A venture to this state park is on the must-do list for many, the park being the only spot in North America where you can dig for diamonds and other gemstones and keep your finds.
An exhibit of blown glass by Dale Chihuly brought a record crowd to the Arkansas Arts Center in 2000. People are likely to pour in for the three-part “HOT COLOR cool glass” show that opens Friday, May 9, in the Wolfe and Rockefeller galleries as well, especially those familiar with the work of glass artist Sonja Blomdahl. Tickets are $12 for adults, $10 for students and $8 for children.
Blomdahl's work is less flashy and fantasy than Chihuly's, but it is rich in color and structure. She makes luminous vessels in the incalmo style (which involves fusing tubes of glass to create stripes and swirls) and architectural pieces — such as large windows — employing geometrical and organic designs. Like Chihuly, Blomdahl works out of the heart of glass art, Seattle.
The 120 objects in the show will include work by Chihuly as well, in the accompanying “The Glass Century” survey of art glass that starts with Tiffany. “Beyond Blown Glass” will feature work by emerging glass artists.
Friday evening, the Mobile Hot Shop of the Museum of Glass in Tacoma, Wash., will give demonstrations in glass blowing as part of 2nd Friday Art Night (5-8 p.m.). The hot shop will be open 10 a.m. to 5 p.m. Monday through Saturday and 11 a.m. to 5 p.m. Sunday through May 18.
At 6 p.m. Sunday, May 18, Blomdahl will be the featured speaker for the Friends of Contemporary Craft “Conversations” series in the lecture hall. Tickets are $15 for FOCC members and $20 for non-members and include a light dinner. Call 396-0357 to reserve. On Monday, May 19, Blomdahl will give another talk about her work to the Fine Arts Club of Arkansas. The program will begin at 9:45 a.m. with coffee and a tour of the show. Blomdahl will talk at 11 a.m. and luncheon will follow. Tickets to the coffee and talk are $10 for non-members; luncheon tickets are $35. Call 396-0351; deadline for lunch reservations is May 15.
Special events continue with a panel discussion at 6:30 p.m. May 21 and a lecture by Toledo Museum of Art curator Jutta Page on the history of glass art at 6:30 p.m. May 22. All events are at the Arts Center.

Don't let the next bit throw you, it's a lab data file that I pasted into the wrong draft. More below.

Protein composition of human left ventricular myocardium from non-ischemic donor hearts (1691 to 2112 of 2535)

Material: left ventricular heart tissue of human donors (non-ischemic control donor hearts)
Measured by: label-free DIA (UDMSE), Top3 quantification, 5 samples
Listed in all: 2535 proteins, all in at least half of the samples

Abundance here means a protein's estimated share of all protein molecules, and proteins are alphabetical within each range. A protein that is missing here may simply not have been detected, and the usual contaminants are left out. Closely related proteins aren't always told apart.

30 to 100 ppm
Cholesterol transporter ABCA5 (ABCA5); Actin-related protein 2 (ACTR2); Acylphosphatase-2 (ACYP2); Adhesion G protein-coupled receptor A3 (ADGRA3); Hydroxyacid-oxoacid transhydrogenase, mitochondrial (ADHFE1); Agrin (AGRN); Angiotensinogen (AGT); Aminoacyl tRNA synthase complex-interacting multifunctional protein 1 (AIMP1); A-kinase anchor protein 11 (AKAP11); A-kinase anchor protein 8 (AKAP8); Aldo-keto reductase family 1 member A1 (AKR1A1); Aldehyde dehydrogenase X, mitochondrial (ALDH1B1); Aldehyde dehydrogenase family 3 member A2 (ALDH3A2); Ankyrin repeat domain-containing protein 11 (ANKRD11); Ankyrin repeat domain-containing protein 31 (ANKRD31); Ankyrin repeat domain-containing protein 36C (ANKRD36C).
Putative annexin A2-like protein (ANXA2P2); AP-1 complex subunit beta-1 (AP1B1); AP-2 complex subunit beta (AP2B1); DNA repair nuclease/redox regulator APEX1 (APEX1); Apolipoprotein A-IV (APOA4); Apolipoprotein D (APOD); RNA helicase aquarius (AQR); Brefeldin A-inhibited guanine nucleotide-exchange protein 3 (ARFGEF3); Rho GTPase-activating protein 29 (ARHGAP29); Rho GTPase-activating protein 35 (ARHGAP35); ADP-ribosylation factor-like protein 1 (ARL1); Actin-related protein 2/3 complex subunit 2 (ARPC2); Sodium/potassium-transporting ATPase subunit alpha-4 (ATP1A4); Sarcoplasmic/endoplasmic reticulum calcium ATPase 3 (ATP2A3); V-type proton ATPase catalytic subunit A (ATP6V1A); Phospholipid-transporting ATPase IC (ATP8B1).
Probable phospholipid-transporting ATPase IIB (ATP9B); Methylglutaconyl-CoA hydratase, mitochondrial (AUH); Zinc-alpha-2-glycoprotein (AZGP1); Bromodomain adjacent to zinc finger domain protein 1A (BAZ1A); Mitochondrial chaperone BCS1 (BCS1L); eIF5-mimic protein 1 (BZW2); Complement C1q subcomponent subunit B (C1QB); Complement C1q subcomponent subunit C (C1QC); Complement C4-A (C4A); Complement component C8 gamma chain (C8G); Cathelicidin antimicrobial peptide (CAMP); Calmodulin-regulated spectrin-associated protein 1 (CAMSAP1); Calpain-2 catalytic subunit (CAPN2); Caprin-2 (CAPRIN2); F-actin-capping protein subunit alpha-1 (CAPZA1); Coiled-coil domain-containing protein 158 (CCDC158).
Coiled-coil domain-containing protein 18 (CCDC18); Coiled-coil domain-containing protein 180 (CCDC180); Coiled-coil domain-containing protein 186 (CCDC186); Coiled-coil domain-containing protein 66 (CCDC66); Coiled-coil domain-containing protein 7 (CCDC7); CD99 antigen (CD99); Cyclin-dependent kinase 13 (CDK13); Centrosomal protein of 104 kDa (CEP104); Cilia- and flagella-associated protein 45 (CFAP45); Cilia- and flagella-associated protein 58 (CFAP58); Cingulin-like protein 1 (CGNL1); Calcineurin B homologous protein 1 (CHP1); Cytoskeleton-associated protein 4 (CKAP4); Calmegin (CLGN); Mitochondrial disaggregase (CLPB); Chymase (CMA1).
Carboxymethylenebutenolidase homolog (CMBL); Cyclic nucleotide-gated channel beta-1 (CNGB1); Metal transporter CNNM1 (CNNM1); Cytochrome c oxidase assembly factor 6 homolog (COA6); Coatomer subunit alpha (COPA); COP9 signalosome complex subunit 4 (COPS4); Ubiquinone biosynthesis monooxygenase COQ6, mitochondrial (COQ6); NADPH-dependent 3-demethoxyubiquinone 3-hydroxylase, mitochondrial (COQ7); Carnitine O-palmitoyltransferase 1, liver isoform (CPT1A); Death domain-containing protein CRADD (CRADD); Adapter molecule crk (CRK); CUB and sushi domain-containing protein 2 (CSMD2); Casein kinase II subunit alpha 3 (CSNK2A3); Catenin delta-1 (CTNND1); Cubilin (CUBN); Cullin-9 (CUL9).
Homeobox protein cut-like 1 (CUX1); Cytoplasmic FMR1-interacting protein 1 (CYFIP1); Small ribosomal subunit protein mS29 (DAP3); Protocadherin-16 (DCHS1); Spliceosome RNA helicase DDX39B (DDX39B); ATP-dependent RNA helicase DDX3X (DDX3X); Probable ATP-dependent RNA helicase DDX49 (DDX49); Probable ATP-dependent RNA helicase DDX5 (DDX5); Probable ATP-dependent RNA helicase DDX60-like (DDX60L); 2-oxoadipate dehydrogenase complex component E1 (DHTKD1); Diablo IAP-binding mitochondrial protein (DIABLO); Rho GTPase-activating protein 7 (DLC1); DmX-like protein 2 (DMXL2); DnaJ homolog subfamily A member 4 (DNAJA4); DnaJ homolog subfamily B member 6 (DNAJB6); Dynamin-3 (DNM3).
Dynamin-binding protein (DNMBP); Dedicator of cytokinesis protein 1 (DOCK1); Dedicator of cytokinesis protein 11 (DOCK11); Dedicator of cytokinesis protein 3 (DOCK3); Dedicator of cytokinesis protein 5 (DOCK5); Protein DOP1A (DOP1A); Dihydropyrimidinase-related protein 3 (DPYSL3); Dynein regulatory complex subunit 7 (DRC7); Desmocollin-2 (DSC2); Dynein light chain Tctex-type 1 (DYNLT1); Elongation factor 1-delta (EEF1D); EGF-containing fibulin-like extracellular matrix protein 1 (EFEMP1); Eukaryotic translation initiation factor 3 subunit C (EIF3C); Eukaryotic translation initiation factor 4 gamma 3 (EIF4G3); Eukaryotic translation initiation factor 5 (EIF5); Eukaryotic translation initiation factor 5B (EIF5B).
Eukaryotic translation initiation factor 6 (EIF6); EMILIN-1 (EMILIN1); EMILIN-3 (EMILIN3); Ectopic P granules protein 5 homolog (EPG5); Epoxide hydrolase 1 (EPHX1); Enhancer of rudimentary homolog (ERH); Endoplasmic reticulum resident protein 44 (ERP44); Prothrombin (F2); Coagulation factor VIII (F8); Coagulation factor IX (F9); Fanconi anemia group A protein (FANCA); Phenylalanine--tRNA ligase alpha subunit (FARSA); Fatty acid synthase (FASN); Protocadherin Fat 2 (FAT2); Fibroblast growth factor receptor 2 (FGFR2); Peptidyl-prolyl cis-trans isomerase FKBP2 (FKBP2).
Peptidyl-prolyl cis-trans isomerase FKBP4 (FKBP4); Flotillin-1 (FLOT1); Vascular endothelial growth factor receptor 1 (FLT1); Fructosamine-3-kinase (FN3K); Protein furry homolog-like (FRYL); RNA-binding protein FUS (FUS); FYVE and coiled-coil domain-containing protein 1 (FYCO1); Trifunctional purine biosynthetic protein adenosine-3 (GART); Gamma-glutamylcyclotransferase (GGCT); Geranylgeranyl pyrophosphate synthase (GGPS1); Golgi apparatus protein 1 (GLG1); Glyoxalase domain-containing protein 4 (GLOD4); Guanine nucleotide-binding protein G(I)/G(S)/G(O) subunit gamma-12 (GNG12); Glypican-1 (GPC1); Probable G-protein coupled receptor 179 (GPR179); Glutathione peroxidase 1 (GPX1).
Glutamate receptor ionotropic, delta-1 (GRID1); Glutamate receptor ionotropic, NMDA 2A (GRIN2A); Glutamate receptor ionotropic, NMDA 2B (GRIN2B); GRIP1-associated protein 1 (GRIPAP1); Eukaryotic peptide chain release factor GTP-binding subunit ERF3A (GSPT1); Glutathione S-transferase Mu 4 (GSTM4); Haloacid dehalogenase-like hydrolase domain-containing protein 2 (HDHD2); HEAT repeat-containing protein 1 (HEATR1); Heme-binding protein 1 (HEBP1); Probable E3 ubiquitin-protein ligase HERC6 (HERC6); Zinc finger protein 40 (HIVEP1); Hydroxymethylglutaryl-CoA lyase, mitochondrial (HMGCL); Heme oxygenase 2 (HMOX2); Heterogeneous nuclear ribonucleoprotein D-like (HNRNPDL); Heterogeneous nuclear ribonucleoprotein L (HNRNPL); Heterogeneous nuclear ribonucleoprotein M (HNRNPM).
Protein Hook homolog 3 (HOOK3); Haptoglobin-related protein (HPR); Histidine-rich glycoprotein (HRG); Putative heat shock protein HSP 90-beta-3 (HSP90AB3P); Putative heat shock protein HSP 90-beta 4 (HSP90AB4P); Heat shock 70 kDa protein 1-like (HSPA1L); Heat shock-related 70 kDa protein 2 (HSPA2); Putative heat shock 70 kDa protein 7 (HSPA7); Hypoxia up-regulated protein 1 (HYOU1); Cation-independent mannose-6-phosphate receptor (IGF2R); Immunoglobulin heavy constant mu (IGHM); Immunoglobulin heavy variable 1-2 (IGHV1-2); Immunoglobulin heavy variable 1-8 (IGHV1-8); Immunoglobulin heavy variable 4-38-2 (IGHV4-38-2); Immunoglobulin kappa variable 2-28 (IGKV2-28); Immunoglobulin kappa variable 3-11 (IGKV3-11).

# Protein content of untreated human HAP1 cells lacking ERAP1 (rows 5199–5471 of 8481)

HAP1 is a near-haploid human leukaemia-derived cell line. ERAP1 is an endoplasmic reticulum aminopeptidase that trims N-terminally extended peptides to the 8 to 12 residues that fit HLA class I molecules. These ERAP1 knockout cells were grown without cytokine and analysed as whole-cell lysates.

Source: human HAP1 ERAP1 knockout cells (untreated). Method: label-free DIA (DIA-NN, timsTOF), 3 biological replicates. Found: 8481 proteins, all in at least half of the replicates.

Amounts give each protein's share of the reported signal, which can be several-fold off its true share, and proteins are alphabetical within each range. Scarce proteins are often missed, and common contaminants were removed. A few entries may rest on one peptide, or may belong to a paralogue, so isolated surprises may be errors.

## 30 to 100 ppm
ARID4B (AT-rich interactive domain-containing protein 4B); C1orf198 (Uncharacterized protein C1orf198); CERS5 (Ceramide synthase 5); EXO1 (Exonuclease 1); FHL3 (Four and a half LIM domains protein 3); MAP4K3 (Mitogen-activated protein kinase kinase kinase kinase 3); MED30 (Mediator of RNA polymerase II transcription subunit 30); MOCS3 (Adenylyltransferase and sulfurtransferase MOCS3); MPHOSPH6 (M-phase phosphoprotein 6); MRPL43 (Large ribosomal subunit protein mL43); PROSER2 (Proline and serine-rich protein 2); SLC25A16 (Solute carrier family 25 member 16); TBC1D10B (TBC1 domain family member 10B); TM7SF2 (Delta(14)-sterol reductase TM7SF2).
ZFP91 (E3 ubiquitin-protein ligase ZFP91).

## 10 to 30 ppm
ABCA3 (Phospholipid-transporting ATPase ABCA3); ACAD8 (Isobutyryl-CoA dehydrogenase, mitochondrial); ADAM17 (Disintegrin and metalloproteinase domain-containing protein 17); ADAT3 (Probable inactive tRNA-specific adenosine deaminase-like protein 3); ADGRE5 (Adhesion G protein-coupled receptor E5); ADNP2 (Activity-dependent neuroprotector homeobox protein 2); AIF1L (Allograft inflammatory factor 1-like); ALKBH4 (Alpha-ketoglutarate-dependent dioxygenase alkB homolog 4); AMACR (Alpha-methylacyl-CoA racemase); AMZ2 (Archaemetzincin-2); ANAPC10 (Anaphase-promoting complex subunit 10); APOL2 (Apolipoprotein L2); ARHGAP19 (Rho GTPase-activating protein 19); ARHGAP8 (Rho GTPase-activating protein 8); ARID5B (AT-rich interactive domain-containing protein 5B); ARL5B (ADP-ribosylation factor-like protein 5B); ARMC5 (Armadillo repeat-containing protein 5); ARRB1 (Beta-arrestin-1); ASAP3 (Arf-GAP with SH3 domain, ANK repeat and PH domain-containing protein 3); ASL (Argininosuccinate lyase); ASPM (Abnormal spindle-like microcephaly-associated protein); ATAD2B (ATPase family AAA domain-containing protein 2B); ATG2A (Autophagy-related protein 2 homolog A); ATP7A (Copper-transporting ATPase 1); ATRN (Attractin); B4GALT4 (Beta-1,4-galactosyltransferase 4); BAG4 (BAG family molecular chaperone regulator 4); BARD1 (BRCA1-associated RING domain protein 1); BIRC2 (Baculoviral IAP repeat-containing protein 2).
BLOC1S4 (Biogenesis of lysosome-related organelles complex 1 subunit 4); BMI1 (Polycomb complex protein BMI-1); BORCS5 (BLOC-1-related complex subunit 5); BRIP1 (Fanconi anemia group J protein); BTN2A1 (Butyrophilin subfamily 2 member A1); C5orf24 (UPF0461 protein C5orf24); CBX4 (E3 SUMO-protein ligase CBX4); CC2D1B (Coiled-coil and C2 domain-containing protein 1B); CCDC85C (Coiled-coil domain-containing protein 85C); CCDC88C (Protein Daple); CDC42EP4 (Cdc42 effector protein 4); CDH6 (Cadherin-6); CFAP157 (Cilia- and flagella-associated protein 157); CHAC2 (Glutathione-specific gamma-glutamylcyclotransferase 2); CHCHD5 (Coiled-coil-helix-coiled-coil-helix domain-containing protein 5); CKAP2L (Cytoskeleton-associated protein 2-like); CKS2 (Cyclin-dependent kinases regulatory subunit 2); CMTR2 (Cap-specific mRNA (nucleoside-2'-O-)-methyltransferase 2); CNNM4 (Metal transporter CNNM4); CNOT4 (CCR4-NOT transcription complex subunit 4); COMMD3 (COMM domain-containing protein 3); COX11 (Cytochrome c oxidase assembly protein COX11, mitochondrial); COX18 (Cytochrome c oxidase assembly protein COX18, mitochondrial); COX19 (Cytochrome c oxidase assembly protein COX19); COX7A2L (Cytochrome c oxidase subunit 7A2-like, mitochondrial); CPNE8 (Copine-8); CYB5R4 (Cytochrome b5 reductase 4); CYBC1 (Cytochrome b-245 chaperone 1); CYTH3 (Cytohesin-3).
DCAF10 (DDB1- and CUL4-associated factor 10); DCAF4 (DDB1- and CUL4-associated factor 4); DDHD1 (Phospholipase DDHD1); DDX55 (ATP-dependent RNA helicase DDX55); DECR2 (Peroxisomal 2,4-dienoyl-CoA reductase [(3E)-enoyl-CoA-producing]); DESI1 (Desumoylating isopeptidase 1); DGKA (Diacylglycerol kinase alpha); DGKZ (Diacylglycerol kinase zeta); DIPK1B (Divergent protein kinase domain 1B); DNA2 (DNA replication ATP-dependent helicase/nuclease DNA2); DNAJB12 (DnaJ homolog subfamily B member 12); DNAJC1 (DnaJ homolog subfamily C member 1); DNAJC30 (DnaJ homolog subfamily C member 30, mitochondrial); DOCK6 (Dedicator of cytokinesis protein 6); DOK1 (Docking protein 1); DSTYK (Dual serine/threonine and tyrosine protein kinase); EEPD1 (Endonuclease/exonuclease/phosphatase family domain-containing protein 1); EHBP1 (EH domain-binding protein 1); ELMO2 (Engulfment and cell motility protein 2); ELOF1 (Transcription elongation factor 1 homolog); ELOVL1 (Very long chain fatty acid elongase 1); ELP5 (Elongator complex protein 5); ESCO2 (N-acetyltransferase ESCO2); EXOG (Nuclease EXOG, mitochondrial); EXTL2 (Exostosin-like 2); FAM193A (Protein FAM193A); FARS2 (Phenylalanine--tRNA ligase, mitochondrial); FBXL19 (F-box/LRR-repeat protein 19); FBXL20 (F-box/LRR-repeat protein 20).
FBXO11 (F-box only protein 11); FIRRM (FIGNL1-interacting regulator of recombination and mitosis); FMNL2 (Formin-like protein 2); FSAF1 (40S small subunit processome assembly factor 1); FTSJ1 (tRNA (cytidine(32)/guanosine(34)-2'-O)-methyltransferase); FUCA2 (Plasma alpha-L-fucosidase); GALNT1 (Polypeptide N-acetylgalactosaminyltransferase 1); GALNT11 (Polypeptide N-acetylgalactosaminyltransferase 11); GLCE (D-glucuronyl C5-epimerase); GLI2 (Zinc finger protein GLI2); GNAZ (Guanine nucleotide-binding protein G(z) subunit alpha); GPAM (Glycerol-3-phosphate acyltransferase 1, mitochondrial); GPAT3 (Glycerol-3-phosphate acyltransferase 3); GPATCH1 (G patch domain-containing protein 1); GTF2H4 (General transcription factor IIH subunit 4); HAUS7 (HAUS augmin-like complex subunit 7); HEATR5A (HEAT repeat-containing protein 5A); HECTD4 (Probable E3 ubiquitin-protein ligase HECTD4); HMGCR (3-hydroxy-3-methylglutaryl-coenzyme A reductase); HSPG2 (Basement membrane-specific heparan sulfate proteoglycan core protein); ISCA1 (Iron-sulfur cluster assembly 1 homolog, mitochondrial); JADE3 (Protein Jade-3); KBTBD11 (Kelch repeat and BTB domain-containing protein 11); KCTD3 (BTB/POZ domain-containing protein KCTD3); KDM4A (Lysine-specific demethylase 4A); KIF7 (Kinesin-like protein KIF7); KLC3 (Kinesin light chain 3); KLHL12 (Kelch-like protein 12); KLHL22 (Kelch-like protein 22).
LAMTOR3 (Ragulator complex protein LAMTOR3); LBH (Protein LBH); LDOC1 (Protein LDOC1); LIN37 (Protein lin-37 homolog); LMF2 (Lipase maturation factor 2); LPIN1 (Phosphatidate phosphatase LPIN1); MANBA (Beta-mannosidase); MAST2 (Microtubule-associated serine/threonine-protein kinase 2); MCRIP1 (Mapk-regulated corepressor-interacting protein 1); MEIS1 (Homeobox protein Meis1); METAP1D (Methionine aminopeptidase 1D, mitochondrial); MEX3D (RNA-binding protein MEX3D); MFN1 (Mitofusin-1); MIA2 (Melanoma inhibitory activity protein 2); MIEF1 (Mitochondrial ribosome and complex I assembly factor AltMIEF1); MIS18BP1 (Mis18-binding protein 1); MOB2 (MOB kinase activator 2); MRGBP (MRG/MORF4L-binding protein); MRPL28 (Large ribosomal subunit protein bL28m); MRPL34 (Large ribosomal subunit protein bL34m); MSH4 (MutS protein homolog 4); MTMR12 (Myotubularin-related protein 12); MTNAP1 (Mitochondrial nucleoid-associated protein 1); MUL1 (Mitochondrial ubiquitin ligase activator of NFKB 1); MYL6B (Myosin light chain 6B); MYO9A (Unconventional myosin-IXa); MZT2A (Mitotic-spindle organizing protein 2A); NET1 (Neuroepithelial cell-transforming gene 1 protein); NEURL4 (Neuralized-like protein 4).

The show will run through July 27.
Prize winners in the 38th annual Mid-Southern Watercolorists Exhibition at the Historic Arkansas Museum will be announced during 2nd Friday Art Night. The Cox Creative Center's 2nd Friday Night event includes a reception for David Arnold, featured artist in the Cox Creative Gallery. The Showcase Arkansas Gallery at the Cox also has a new exhibit: “Arkansas Politics, Patriotism and Pride,” historical objects from the David Edwin Gifford collection. A reception for that show will be held at 1:30 p.m. Saturday, May 10.
River Market ArtSpace, Hearne Fine Art Gallery and Ten Thousand Villages will also be open for 2nd Friday Art Night.
Gallery 26 will hold a reception for Katherine Strause and Brad Cushman from 7 p.m. to 10 p.m. Saturday, May 10, to celebrate an exhibit of their paintings, “Famous Last Words.” Cushman, gallery director and curator at the University of Arkansas at Little Rock, is showing work inspired by an album he found in an estate sale containing photos of Sonny and Cher shot from the television screen. Strause's work is based on found photographs that suggest a shared personal narrative between subject and viewer. Strause is an assistant art professor at Henderson State University in Arkadelphia.
Pop artist Stephano will unveil his portrait of Arkansas Repertory Theatre founder Cliff Baker at his gallery on Thursday, May 8. The event starts at 5:30 p.m.; the unveiling will be at 6:30 p.m. The Rep is seeking donations to help purchase the piece for display in the theater's lobby. Tickets to the Rep fund-raiser ArtWorks XXI, set for May 17, and to Rep productions will be for sale at the gallery, at 5501 Kavanaugh Blvd.
A recent mention in this column about the revival of the Friday Night Art Parties, now every second Friday night at Market Street Cinema, referred to their former locale as Arts Space. It was, of course, the Arts Scene that previously hosted the painting parties. ArtsSpace is not only on the other side of the river from the Arts Scene, it is only one word.